Clyde Mountain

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Clyde Mountain
KingsHighwayClydeMntn20050627.JPG
Kings Highway, ascending Clyde Mountain, heading west towards Braidwood.
Highest point
Elevation 781 m (2,562 ft) [1]
Coordinates 35°32′55″S 149°57′4″E / 35.54861°S 149.95111°E / -35.54861; 149.95111Coordinates: 35°32′55″S 149°57′4″E / 35.54861°S 149.95111°E / -35.54861; 149.95111[2][dead link]
Geography
Clyde Mountain is located in New South Wales
Clyde Mountain
Clyde Mountain
Clyde Mountain is located in Australia
Clyde Mountain
Clyde Mountain
Clyde Mountain (Australia)
Parent range Great Dividing Range
Climbing
Easiest route Kings Highway

Clyde Mountain, at an elevation of 781 metres (2,562 ft) AHD , is a mountain in the Southern Tablelands region of New South Wales, Australia.

Location and features[edit]

Clyde Mountain is located in the Great Dividing Range within the Monga National Park. The mountain is approximately 18 kilometres (11 mi) east of the town of Braidwood, approximately 20 kilometres (12 mi) from the village of Nelligen, and approximately 27 kilometres (17 mi) west of the main coastal centre of Batemans Bay on the NSW South Coast.[1]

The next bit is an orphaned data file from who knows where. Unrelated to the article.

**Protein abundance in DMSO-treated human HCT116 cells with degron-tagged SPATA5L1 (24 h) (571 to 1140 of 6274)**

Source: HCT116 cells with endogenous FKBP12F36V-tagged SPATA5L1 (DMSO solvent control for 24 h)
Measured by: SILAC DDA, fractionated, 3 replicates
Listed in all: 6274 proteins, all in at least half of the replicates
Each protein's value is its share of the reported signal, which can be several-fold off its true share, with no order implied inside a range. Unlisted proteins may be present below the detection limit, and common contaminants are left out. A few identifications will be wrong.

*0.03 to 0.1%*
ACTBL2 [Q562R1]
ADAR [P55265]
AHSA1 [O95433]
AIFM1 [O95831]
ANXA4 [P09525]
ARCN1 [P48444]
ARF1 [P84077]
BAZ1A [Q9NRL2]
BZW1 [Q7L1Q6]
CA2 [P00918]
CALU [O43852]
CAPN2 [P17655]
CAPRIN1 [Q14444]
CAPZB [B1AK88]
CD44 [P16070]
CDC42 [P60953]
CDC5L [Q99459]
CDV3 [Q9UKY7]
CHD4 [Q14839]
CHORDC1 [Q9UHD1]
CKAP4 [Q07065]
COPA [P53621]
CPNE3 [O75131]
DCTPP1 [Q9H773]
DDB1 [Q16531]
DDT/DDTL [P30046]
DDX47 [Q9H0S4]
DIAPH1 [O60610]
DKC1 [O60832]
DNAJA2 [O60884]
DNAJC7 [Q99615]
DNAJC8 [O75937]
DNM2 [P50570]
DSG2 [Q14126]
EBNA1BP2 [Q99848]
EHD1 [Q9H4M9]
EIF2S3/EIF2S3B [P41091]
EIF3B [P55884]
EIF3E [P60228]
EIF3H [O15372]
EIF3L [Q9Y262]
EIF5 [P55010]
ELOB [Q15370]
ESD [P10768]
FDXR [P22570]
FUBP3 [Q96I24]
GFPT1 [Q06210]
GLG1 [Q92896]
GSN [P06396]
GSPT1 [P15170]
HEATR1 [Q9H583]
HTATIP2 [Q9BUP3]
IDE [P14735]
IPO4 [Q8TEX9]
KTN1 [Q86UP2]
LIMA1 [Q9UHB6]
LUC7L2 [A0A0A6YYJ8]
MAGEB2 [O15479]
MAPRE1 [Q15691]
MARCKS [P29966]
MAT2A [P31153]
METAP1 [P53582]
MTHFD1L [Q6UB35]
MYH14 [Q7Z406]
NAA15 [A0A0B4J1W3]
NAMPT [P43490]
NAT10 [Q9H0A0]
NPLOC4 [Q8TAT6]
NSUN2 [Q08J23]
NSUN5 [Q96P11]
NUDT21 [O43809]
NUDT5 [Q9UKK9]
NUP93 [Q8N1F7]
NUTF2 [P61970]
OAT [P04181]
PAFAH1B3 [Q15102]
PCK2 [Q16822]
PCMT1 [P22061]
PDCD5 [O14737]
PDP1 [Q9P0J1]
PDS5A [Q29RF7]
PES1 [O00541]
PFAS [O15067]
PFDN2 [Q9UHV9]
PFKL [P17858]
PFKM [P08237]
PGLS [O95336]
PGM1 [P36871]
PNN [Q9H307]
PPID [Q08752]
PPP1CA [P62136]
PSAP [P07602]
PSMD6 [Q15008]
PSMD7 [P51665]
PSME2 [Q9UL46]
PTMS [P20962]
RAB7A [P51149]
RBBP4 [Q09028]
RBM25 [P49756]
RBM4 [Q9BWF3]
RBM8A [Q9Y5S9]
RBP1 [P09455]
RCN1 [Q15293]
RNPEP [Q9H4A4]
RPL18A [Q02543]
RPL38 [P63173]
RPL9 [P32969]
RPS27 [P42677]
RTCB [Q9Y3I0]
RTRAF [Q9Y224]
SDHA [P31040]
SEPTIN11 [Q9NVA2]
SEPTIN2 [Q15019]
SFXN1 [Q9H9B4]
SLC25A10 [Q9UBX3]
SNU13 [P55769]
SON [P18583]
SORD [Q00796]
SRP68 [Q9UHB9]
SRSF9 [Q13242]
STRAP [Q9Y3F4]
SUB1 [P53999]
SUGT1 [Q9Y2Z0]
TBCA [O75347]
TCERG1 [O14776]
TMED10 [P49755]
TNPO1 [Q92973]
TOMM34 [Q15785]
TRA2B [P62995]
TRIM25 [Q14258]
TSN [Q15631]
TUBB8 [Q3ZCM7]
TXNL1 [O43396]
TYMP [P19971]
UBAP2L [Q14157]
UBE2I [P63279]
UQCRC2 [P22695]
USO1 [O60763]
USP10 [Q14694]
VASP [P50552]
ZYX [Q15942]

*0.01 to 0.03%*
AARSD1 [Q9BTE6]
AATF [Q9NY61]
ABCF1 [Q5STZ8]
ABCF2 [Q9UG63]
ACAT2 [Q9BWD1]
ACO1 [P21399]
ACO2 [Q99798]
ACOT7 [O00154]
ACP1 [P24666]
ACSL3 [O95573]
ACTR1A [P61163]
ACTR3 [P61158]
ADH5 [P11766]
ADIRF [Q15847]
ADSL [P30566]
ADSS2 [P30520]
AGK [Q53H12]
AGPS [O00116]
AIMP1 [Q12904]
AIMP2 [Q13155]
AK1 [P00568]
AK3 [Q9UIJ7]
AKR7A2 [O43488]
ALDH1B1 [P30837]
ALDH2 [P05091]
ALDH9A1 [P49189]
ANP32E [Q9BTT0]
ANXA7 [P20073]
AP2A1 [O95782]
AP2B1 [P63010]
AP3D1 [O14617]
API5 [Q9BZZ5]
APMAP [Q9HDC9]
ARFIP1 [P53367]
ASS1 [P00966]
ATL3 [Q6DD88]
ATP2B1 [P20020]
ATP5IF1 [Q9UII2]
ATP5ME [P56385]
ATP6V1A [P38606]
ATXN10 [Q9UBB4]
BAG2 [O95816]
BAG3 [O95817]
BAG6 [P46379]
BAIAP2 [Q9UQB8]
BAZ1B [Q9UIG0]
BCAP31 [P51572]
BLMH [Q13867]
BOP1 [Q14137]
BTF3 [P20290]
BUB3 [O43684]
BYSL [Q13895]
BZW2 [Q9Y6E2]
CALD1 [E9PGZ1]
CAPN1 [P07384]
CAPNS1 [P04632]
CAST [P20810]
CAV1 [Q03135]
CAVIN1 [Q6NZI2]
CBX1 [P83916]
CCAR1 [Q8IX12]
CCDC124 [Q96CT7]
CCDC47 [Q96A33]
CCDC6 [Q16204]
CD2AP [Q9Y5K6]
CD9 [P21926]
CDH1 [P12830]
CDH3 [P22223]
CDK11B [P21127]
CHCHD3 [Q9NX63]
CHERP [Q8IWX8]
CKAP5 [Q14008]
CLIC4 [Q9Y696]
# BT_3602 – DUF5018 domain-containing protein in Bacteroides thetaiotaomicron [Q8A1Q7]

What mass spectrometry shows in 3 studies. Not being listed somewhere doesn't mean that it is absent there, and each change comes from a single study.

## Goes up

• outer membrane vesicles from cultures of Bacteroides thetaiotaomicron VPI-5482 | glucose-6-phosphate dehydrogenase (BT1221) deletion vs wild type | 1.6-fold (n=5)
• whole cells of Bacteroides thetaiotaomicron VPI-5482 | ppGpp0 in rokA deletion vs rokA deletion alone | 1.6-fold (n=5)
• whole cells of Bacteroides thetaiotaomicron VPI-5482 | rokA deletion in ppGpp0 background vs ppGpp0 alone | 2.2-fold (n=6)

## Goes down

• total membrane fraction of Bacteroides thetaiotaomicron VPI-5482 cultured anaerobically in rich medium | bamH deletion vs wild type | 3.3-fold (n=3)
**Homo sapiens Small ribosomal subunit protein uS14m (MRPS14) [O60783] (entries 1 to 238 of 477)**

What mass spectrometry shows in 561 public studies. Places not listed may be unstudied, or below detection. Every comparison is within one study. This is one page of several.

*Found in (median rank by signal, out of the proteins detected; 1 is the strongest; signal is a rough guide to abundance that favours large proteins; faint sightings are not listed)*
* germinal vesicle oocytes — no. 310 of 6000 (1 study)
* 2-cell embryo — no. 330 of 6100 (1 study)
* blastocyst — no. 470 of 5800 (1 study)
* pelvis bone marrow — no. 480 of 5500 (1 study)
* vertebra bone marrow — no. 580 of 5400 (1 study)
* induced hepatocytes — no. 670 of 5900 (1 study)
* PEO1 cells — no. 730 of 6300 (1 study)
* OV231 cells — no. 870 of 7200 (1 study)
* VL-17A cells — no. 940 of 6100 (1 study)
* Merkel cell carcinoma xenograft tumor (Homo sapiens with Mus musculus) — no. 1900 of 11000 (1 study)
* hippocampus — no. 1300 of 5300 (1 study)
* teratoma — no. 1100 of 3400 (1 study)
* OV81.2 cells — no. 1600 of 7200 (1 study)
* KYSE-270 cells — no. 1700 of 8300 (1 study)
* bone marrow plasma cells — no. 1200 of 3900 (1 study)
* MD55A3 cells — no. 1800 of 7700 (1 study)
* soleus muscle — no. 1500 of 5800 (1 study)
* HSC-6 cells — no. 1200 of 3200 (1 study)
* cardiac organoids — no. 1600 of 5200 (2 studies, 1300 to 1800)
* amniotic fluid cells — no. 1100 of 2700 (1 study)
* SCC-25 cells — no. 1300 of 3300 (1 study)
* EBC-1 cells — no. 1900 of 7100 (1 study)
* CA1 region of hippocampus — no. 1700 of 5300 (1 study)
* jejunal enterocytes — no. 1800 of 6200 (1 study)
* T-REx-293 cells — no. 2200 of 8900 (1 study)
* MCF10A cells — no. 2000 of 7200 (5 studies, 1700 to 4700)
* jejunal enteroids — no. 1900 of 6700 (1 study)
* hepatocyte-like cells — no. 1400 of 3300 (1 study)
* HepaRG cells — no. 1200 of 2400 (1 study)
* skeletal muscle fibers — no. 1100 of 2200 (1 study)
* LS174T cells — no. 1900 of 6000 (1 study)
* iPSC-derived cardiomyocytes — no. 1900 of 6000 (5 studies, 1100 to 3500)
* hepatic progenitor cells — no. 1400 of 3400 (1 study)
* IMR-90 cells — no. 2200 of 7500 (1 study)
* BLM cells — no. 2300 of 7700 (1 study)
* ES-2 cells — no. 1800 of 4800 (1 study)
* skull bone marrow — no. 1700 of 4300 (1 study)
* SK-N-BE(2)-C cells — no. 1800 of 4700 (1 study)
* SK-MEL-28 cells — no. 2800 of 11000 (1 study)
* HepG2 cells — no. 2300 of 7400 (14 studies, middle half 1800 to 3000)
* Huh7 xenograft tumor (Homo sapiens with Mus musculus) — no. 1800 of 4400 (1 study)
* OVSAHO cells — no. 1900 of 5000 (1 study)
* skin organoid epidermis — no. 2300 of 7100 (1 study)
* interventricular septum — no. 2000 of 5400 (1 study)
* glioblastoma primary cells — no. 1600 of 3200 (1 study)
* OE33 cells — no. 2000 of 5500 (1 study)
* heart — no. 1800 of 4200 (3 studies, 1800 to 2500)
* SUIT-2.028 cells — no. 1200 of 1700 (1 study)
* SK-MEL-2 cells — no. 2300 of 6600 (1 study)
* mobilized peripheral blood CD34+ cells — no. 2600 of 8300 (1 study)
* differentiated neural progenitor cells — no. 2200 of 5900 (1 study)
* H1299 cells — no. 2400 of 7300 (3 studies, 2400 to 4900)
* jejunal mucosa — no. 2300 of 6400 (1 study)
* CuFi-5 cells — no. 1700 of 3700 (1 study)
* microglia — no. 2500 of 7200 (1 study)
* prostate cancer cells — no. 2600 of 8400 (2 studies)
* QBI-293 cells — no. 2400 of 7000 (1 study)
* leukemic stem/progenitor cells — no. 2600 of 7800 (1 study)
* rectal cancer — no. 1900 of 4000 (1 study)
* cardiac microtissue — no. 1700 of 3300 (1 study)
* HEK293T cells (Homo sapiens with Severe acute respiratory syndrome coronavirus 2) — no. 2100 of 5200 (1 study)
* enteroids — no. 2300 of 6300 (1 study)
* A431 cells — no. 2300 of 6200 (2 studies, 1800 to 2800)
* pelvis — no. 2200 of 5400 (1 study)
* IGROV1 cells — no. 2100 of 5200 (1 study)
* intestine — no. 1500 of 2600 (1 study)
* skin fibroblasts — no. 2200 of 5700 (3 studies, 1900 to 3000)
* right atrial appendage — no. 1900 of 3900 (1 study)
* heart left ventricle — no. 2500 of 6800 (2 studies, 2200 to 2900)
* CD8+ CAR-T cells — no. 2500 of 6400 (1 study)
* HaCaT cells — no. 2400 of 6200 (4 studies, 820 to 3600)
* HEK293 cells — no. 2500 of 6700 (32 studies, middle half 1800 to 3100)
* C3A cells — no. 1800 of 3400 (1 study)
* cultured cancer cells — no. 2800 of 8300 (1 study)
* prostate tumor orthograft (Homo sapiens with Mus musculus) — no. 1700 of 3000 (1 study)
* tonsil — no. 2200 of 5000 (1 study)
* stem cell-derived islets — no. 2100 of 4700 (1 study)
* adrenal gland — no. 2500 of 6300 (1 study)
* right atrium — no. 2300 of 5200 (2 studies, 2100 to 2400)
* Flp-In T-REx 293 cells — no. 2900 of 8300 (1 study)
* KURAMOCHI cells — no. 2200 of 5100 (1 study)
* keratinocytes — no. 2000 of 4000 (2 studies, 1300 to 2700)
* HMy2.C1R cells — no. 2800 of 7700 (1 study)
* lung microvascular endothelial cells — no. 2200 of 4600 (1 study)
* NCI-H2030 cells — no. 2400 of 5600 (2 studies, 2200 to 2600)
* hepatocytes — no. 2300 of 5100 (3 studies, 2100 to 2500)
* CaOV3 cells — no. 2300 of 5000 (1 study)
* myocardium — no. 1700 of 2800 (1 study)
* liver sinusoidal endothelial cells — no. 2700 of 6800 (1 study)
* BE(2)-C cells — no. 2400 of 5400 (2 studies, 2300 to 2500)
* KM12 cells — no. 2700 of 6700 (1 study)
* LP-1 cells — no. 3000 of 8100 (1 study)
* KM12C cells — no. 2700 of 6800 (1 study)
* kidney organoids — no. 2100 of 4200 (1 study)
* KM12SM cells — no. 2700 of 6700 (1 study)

The road leading up towards the summit of Clyde Mountain is a 5 kilometres (3.1 mi) section of steep, winding section of the Kings Highway in New South Wales, Australia. It is the location of many crashes, 22% of all incidents on the Kings Highway occurring on a 40 kilometres (25 mi) stretch on and near the mountain.[3] There are three safety ramps (runaway truck ramps) for trucks or heavy vehicles which lose control of their speed or suffer brake failure. Slow vehicle turnouts have been added on the Clyde Mountain descent, which allows vehicles to pass trucks in low gear.

References[edit]

  1. ^ a b "Map of Clyde Mountain, NSW". Bonzle Digital Atlas of Australia. Retrieved 23 May 2013. 
  2. ^ "Place Name Search: Clyde Mountain". Geoscience Australia. Commonwealth Of Australia. 2010. Retrieved 23 May 2013. 
  3. ^ NRMA report on southern NSW and ACT Roads

4. http://www.ozatwar.com/ozatwar/demolition.htm